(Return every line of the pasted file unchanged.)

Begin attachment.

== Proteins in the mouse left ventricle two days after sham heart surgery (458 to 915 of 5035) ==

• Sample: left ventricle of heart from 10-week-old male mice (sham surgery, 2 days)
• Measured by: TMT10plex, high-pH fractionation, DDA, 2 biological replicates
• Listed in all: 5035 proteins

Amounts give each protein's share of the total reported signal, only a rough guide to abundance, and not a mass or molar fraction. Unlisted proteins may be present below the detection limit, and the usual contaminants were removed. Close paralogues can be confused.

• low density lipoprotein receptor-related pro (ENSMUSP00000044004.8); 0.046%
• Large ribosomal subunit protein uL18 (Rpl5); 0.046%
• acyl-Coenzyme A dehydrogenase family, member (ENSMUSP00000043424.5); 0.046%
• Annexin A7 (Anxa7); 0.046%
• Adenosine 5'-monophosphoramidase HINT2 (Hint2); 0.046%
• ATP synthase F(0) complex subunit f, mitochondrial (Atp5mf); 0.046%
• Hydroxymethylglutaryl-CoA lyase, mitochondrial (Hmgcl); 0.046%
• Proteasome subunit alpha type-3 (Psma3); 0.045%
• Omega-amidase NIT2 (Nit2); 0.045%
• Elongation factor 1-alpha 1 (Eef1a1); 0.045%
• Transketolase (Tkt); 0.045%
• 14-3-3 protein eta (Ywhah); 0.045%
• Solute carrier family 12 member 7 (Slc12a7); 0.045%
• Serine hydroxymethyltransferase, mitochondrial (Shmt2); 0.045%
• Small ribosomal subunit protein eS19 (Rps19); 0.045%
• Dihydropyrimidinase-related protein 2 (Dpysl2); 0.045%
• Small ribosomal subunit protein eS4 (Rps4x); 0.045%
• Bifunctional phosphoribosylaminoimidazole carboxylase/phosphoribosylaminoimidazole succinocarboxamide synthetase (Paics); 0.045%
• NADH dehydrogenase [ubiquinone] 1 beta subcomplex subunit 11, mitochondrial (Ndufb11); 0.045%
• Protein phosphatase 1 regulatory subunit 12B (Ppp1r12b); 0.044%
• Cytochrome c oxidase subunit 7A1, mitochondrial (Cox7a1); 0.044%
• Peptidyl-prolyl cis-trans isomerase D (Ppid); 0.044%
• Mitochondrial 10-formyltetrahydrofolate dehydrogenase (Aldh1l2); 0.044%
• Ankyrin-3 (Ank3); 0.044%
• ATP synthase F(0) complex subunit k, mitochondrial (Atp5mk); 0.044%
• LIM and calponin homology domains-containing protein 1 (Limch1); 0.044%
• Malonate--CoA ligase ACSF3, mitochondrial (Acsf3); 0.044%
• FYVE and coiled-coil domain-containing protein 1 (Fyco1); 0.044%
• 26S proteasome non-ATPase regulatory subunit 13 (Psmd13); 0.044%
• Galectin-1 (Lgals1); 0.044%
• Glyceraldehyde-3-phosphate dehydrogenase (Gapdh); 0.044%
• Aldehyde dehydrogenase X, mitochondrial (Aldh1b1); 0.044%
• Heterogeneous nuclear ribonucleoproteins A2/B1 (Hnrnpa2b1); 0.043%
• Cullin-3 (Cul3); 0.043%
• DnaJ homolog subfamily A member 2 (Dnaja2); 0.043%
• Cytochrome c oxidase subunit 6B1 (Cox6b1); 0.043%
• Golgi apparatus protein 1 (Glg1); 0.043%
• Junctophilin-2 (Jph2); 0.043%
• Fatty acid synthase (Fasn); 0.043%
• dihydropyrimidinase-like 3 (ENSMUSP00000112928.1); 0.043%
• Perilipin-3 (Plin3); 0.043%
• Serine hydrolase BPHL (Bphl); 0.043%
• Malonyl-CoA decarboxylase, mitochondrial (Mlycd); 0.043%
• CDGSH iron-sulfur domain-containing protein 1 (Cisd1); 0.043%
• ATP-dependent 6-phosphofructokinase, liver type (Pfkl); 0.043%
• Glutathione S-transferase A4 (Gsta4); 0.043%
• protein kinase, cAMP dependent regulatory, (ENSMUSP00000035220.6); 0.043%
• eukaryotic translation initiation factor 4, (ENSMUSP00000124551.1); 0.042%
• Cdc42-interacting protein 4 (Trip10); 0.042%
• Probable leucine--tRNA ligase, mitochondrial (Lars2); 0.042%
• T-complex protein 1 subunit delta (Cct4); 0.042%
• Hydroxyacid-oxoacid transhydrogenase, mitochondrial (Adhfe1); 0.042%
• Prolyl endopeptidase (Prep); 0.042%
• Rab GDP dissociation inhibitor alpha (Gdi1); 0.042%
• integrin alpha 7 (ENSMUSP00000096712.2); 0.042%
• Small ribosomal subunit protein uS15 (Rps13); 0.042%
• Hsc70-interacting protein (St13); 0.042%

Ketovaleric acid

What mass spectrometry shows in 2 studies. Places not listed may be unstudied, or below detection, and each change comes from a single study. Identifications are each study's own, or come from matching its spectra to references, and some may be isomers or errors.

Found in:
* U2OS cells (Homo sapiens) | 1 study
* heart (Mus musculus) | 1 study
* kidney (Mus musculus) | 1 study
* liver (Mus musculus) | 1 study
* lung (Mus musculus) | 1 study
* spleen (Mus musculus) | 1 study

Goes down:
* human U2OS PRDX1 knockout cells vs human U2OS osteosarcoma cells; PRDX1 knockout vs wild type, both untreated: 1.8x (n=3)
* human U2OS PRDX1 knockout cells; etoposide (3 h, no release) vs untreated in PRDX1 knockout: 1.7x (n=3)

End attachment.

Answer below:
== Proteins in the mouse left ventricle two days after sham heart surgery (458 to 915 of 5035) ==

• Sample: left ventricle of heart from 10-week-old male mice (sham surgery, 2 days)
• Measured by: TMT10plex, high-pH fractionation, DDA, 2 biological replicates
• Listed in all: 5035 proteins

Amounts give each protein's share of the total reported signal, only a rough guide to abundance, and not a mass or molar fraction. Unlisted proteins may be present below the detection limit, and the usual contaminants were removed. Close paralogues can be confused.

• low density lipoprotein receptor-related pro (ENSMUSP00000044004.8); 0.046%
• Large ribosomal subunit protein uL18 (Rpl5); 0.046%
• acyl-Coenzyme A dehydrogenase family, member (ENSMUSP00000043424.5); 0.046%
• Annexin A7 (Anxa7); 0.046%
• Adenosine 5'-monophosphoramidase HINT2 (Hint2); 0.046%
• ATP synthase F(0) complex subunit f, mitochondrial (Atp5mf); 0.046%
• Hydroxymethylglutaryl-CoA lyase, mitochondrial (Hmgcl); 0.046%
• Proteasome subunit alpha type-3 (Psma3); 0.045%
• Omega-amidase NIT2 (Nit2); 0.045%
• Elongation factor 1-alpha 1 (Eef1a1); 0.045%
• Transketolase (Tkt); 0.045%
• 14-3-3 protein eta (Ywhah); 0.045%
• Solute carrier family 12 member 7 (Slc12a7); 0.045%
• Serine hydroxymethyltransferase, mitochondrial (Shmt2); 0.045%
• Small ribosomal subunit protein eS19 (Rps19); 0.045%
• Dihydropyrimidinase-related protein 2 (Dpysl2); 0.045%
• Small ribosomal subunit protein eS4 (Rps4x); 0.045%
• Bifunctional phosphoribosylaminoimidazole carboxylase/phosphoribosylaminoimidazole succinocarboxamide synthetase (Paics); 0.045%
• NADH dehydrogenase [ubiquinone] 1 beta subcomplex subunit 11, mitochondrial (Ndufb11); 0.045%
• Protein phosphatase 1 regulatory subunit 12B (Ppp1r12b); 0.044%
• Cytochrome c oxidase subunit 7A1, mitochondrial (Cox7a1); 0.044%
• Peptidyl-prolyl cis-trans isomerase D (Ppid); 0.044%
• Mitochondrial 10-formyltetrahydrofolate dehydrogenase (Aldh1l2); 0.044%
• Ankyrin-3 (Ank3); 0.044%
• ATP synthase F(0) complex subunit k, mitochondrial (Atp5mk); 0.044%
• LIM and calponin homology domains-containing protein 1 (Limch1); 0.044%
• Malonate--CoA ligase ACSF3, mitochondrial (Acsf3); 0.044%
• FYVE and coiled-coil domain-containing protein 1 (Fyco1); 0.044%
• 26S proteasome non-ATPase regulatory subunit 13 (Psmd13); 0.044%
• Galectin-1 (Lgals1); 0.044%
• Glyceraldehyde-3-phosphate dehydrogenase (Gapdh); 0.044%
• Aldehyde dehydrogenase X, mitochondrial (Aldh1b1); 0.044%
• Heterogeneous nuclear ribonucleoproteins A2/B1 (Hnrnpa2b1); 0.043%
• Cullin-3 (Cul3); 0.043%
• DnaJ homolog subfamily A member 2 (Dnaja2); 0.043%
• Cytochrome c oxidase subunit 6B1 (Cox6b1); 0.043%
• Golgi apparatus protein 1 (Glg1); 0.043%
• Junctophilin-2 (Jph2); 0.043%
• Fatty acid synthase (Fasn); 0.043%
• dihydropyrimidinase-like 3 (ENSMUSP00000112928.1); 0.043%
• Perilipin-3 (Plin3); 0.043%
• Serine hydrolase BPHL (Bphl); 0.043%
• Malonyl-CoA decarboxylase, mitochondrial (Mlycd); 0.043%
• CDGSH iron-sulfur domain-containing protein 1 (Cisd1); 0.043%
• ATP-dependent 6-phosphofructokinase, liver type (Pfkl); 0.043%
• Glutathione S-transferase A4 (Gsta4); 0.043%
• protein kinase, cAMP dependent regulatory, (ENSMUSP00000035220.6); 0.043%
• eukaryotic translation initiation factor 4, (ENSMUSP00000124551.1); 0.042%
• Cdc42-interacting protein 4 (Trip10); 0.042%
• Probable leucine--tRNA ligase, mitochondrial (Lars2); 0.042%
• T-complex protein 1 subunit delta (Cct4); 0.042%
• Hydroxyacid-oxoacid transhydrogenase, mitochondrial (Adhfe1); 0.042%
• Prolyl endopeptidase (Prep); 0.042%
• Rab GDP dissociation inhibitor alpha (Gdi1); 0.042%
• integrin alpha 7 (ENSMUSP00000096712.2); 0.042%
• Small ribosomal subunit protein uS15 (Rps13); 0.042%
• Hsc70-interacting protein (St13); 0.042%

Ketovaleric acid

What mass spectrometry shows in 2 studies. Places not listed may be unstudied, or below detection, and each change comes from a single study. Identifications are each study's own, or come from matching its spectra to references, and some may be isomers or errors.

Found in:
* U2OS cells (Homo sapiens) | 1 study
* heart (Mus musculus) | 1 study
* kidney (Mus musculus) | 1 study
* liver (Mus musculus) | 1 study
* lung (Mus musculus) | 1 study
* spleen (Mus musculus) | 1 study

Goes down:
* human U2OS PRDX1 knockout cells vs human U2OS osteosarcoma cells; PRDX1 knockout vs wild type, both untreated: 1.8x (n=3)
* human U2OS PRDX1 knockout cells; etoposide (3 h, no release) vs untreated in PRDX1 knockout: 1.7x (n=3)